Maybe he has really terrible b.o.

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That’s one of my working theories for the odd case of Jose Mijares.

Now, Mijares was pretty bad last year, finishing with a 4.59 ERA and a 30/30 K/BB ratio in 49 innings for the Twins. Still, between 2009-10, he had a 2.67 ERA and an 83/32 K/BB ratio in 94 innings. The Twins probably could have kept him for $700,000-$1 million as a first-time arbitration eligible player, but they non-tendered him and the Royals signed him as a free agent for $925,000.

And, in his limited role as a lefty specialist, Mijares was pretty great as a Royal. He had a 2.56 ERA and a 37/13 K/BB ratio in 38 2/3 innings for the season. He was charged with just one blown save versus 11 holds. Lefties were hitting .214 with just one homer and five walks in 84 at-bats against him.

Still, when Mijares was placed on waivers last week, no American League team bothered putting in a claim. He also made it through 10 National League teams before the Giants were awarded the claim.

And then the truly shocking event; the Royals simply let him go, getting only the waiver price return. It’s going to save them about $175,000 (Mijares had about $325,000 left on his contract; the minimum-salaried player replacing him on the roster will make about $175,000 the rest of the way). That’s nothing for a major league team.

Also, it’s not like they merely lost Mijares for the rest of this year; he was under team control through 2014. He’ll probably be due $1.25 million-$1.5 million in arbitration next year.

So, there’s one obvious answer here; Mijares was a real problem in the clubhouse. That was part of why the Royals dropped Yuniesky Betancourt on Sunday, and Mijares has long been viewed as something of a headcase. The Royals obviously didn’t think he’d be worth keeping around in 2013, so they figured they might as well let him go now.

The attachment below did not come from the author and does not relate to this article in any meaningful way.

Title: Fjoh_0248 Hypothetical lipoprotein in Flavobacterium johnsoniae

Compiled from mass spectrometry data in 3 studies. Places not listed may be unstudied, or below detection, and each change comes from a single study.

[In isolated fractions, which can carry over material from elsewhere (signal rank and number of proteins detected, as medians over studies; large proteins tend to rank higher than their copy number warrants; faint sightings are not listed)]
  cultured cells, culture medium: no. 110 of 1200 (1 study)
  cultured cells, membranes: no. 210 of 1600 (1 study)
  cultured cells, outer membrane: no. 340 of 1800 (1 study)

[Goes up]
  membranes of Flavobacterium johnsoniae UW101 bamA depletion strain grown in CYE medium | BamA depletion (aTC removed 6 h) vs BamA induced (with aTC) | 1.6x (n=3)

George Springer leaves game after being hit by a pitch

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George Springer has been a dynamo out of the leadoff spot for the high-powered Astros this year, hitting 21 homers and driving in 46. He also leads the league in leadoff homers. Today, however, his leadoff appearance was short and ignominious.

Facing Jesse Hahn and the A’s in the Oakland Coliseum for a matinee, Springer was hit in the left hand on the game’s fifth pitch. Watch:

He went down to the dirt and was attended to by trainers before leaving the game. On the way off the field he threw his helmet in disgust. Oftentimes that sort of frustration comes from a player who knows he’s injured. How serious an injury is unknown at the moment. We’ll keep you posted.

Jake Marisnick pinch ran for Springer and came around to score. The Astros lead the A’s 2-0.

Adrian Gonzalez might retire after his contract is up if his back isn’t any better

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Despite dealing with back trouble for five years, Adrian Gonzalez of the Dodgers recently made his first ever trip to the disabled list. Then he made another trip there. All of it has him contemplating his future. As he tells Bill Plunkett of the OC Register, his baseball future may be a short one if his health doesn’t improve:

“I want to get back this year to help the team and for me to be healthy,” Gonzalez said. “But I’m thinking more long-term about being able to play more years.

“Because if I have to deal with this next year again? That’ll probably be it. My contract will be over, that’ll probably be it. I won’t play any more. If I can heal it and my body feels good? Now I can go out there and do the things I can do. Then I’ll keep playing.”

Backs are one of those things that don’t get better as you get older. At least not without a lot of work and effort and good luck. Gonzalez is 35 now, so he’ll need all of that to keep playing beyond his current deal.